Title

The Design Librarian: graphic design as an essential skill

Document Type

Conference Paper

Rights

This item is available under a Creative Commons License for non-commercial use only

Disciplines

Information Science, Library science

Publication Details

CONUL Annual Conference 2018

Abstract

Developing the Library Workforce

Emerging and future skills required in the Library workforce.

The Design Librarian -graphic design as an essential skill.

In 2017 the Library carried out an audit of Library signage. In line with graphic design best practice, institute guidelines, the Official Languages Act 2003, branding and design guidelines were developed. Design guidelines for people with a disability were also incorporated. A team was established to look after all signage design, marketing, and social media. Over the last year, the team has developed a cohesive Library visual identity that promotes our services and resources across a range of Library and college-wide communication channels. All members of this team are self-taught in graphic design.

Wakimoto (2015) surveyed librarians who had some responsibility for graphic design and found that 64% of respondents (primarily academic librarians) described themselves as self-taught (Lehnen & Artemchik, 2016). Librarians often become de facto graphic designers for their libraries, taking responsibility for designing signage, handouts, brochures, web pages, and many other promotional, instructional, and wayfinding documents. However, the majority of librarians with graphic design responsibilities are not trained as graphic designers (Wakimoto, 2015, p.171). Graphic design is often seen as an add-on to a successful promotion when it is actually integral to engaging the end user. Preconscious judgments take place based on just aesthetics and this occurs before any reading or other cognitive processes take place (Furman, 2009). Visual literacy, marketing and outreach, web design and UX are well represented in LIS literature in comparison to the dearth of literature concerning Librarians as graphic designers.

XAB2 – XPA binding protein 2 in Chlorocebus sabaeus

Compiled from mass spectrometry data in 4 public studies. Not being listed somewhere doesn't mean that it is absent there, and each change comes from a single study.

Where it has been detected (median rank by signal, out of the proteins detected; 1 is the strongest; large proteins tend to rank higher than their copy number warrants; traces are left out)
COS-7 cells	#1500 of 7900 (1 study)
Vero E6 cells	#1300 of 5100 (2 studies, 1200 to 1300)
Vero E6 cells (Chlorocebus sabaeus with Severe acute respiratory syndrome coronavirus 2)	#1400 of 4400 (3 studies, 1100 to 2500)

Graphic design skills are essential if Library staff who are engaged in communication and outreach are to succeed in creating user resources and promotional material that meets best practice. I argue that graphic design should become part of the curricula of LIS courses and that formal graphic design training should be offered to any Library staff engaged in communication and outreach.

Furman, S. (2009). Credibility | Usability.gov. [online] Usability.gov. Available at: https://www.usability.gov/get-involved/blog/2009/10/credibility.html [Accessed 14 Jan. 2018].

Lehnen, C., & Artemchik, T. (2016). Graphic Design Tools. Tips and Trends Instructional Technologies Committee. Available at: http://acrl.ala.org/IS/wp-content/uploads/summer2016.pdf

Wakimoto, D. (2015). Librarians and Graphic Design: Preparation, Roles, and Desired Support. Public Services Quarterly, 11(3), pp.171-182. DOI: 10.1080/15228959.2015.1054545

CONUL_Design Librarian_Presentation script_sarahanne_kennedy.pdf (55 kB)
Presentation script

Poster 1 The Design Librarian.jpg (3332 kB)
Poster 1: The Design Librarian

Poster 2 Graphic Design for the nondesigner.jpg (3492 kB)
Poster 2: Graphic Design for the non-designer

CONUL 2018 Handout.pdf (3223 kB)
Presentation Handout

Sarah Anne Conul.pptx (821 kB)
Conference PowerPoint presentation.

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